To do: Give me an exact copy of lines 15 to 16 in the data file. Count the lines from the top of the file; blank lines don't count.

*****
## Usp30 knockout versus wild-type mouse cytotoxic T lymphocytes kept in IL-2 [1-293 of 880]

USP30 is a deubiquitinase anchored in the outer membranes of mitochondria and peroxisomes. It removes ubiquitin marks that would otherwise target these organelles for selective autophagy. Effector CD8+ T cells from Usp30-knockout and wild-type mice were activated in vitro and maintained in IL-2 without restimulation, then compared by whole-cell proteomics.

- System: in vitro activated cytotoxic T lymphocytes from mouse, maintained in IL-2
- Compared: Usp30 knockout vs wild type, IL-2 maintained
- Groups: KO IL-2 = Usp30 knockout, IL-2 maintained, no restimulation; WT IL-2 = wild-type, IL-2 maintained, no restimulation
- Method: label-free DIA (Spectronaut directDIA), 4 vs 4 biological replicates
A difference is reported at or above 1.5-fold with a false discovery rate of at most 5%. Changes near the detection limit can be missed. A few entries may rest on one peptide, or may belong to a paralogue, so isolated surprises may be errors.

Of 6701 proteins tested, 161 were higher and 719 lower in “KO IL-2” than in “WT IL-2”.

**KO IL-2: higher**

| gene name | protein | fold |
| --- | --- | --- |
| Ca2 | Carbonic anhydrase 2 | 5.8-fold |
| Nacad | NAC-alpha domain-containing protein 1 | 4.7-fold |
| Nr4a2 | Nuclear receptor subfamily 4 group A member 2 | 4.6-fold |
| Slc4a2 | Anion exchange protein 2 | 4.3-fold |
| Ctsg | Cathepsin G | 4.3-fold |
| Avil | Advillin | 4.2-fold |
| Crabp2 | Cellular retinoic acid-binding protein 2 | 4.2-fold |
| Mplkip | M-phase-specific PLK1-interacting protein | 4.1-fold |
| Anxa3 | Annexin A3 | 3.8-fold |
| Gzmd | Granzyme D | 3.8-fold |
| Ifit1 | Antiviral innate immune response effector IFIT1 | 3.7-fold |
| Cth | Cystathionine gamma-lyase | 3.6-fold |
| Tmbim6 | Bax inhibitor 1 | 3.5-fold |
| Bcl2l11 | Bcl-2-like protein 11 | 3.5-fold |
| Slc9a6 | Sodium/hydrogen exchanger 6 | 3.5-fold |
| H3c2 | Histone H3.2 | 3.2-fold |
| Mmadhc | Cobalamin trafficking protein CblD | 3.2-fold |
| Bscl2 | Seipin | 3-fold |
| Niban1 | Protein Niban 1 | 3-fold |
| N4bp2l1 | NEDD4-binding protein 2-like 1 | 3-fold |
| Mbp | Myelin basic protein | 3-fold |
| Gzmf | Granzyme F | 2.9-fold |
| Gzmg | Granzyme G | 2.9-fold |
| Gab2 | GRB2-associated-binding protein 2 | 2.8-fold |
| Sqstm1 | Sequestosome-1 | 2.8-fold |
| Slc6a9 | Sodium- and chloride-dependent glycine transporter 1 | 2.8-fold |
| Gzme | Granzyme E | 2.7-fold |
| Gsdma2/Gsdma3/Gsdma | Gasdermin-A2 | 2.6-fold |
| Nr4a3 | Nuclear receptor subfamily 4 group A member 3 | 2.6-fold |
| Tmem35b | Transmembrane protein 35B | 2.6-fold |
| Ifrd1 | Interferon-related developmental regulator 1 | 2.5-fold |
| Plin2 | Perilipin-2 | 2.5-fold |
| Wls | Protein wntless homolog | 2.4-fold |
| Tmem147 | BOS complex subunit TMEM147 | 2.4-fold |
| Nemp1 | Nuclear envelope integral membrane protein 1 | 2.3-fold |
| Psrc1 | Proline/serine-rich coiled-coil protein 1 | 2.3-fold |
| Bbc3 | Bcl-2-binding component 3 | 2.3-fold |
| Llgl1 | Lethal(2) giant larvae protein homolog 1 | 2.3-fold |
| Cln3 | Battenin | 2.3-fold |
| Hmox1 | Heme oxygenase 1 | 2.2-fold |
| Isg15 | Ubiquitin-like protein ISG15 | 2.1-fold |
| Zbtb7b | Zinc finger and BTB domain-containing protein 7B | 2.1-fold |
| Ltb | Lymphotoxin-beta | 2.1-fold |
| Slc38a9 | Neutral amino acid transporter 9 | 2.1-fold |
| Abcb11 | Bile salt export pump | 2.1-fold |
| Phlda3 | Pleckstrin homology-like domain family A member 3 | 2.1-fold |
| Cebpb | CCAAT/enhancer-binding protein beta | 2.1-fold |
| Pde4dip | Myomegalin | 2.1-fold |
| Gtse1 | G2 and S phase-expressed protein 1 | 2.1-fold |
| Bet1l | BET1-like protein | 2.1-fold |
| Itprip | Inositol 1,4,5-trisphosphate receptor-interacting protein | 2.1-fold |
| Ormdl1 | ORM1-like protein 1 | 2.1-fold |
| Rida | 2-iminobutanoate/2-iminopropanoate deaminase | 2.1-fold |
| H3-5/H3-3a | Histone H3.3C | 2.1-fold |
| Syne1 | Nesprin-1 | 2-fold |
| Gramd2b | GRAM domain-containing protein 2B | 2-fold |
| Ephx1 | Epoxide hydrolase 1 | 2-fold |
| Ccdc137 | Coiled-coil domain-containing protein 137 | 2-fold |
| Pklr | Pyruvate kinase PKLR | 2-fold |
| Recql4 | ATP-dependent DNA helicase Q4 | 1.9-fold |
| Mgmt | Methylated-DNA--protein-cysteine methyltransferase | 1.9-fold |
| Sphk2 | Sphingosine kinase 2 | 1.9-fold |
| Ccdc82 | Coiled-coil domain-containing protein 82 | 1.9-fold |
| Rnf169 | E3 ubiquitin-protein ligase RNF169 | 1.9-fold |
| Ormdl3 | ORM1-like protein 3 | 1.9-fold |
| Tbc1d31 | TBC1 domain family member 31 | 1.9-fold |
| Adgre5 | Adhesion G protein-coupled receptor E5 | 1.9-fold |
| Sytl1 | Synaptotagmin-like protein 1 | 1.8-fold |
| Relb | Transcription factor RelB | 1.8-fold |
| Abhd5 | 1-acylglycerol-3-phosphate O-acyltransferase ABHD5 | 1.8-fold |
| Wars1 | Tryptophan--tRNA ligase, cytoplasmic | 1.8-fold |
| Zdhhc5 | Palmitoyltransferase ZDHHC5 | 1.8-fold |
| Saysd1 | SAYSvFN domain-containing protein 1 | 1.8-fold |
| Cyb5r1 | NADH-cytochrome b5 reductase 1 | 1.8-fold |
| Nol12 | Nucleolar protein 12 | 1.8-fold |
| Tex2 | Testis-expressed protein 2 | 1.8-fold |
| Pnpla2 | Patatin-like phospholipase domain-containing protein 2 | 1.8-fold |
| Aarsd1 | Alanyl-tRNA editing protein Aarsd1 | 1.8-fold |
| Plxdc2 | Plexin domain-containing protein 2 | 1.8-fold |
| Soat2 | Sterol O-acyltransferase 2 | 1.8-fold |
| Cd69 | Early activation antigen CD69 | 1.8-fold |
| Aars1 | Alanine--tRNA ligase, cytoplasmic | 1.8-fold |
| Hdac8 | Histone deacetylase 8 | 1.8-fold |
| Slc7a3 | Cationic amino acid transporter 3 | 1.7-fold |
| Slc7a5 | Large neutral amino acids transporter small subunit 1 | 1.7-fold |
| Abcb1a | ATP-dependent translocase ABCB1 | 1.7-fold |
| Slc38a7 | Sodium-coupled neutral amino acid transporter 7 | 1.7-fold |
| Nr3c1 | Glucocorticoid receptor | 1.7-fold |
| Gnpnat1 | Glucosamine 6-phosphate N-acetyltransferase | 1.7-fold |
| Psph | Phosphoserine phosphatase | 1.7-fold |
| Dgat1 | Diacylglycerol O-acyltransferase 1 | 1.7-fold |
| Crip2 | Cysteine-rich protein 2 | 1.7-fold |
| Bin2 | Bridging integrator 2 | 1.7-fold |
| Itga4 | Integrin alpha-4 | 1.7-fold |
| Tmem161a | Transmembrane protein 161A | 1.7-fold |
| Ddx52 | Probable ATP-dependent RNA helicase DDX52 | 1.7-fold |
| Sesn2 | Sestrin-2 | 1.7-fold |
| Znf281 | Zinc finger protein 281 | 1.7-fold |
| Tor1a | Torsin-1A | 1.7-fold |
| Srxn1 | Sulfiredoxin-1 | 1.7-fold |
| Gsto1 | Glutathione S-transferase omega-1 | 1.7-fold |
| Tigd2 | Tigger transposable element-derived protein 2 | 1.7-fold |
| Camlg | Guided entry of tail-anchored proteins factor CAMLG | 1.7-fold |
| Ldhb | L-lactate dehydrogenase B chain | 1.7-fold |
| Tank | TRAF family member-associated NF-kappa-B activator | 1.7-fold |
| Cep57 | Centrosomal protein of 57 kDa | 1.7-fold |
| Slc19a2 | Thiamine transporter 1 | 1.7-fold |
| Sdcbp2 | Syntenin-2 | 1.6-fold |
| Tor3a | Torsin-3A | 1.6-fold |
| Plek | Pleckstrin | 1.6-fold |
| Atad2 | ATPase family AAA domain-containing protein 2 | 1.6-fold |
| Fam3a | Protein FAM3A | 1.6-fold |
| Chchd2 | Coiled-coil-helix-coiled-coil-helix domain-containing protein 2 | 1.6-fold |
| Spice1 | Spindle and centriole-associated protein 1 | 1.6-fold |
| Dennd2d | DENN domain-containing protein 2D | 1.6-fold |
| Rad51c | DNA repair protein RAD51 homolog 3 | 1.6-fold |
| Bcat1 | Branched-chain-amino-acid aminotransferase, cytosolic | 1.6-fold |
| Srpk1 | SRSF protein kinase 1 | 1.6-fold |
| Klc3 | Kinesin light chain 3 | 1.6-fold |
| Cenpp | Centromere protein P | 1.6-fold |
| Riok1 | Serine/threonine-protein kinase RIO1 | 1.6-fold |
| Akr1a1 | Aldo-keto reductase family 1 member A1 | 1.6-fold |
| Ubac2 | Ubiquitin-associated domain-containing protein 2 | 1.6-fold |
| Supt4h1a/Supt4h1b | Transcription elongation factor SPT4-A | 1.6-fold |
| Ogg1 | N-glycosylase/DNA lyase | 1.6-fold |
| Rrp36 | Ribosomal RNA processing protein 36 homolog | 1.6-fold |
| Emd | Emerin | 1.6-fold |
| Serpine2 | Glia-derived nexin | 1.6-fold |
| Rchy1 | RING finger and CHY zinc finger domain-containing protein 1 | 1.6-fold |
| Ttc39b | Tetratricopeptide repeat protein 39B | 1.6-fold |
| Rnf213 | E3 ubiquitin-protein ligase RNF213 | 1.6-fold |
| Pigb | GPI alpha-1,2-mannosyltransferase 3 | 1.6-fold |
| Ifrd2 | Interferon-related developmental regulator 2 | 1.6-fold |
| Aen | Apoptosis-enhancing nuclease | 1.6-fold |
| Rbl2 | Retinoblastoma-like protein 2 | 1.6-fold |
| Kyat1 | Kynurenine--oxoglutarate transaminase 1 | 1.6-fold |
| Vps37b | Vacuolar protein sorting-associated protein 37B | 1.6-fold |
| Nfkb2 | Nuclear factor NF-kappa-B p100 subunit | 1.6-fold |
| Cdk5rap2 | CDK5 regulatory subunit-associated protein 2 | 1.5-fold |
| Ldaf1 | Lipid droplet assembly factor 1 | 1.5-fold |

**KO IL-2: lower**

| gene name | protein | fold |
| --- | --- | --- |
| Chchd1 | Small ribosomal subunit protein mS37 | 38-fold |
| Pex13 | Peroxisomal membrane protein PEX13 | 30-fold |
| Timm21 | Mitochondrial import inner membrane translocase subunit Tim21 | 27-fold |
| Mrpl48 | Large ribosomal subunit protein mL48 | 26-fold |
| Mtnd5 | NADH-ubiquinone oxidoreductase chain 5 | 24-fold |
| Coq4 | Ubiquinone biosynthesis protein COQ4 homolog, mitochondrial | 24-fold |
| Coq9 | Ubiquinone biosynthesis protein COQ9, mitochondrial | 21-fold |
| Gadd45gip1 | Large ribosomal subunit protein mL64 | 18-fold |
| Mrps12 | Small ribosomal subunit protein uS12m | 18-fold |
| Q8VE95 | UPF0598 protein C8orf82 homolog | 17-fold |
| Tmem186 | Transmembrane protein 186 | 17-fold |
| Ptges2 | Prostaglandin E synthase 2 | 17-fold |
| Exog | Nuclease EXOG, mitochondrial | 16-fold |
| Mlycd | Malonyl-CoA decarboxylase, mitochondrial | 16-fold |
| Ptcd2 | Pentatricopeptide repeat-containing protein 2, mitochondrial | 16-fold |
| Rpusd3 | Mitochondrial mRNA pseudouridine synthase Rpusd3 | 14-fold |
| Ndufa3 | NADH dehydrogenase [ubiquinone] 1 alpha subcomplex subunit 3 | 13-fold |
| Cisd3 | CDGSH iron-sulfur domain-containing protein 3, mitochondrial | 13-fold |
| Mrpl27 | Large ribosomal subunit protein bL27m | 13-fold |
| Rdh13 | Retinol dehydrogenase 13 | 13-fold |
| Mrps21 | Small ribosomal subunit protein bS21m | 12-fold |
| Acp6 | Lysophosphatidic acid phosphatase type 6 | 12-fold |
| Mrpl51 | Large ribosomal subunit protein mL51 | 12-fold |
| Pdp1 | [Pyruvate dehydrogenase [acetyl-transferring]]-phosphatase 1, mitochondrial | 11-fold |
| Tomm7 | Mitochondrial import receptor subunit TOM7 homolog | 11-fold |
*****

| Slc4a2 | Anion exchange protein 2 | 4.3-fold |
| Ctsg | Cathepsin G | 4.3-fold |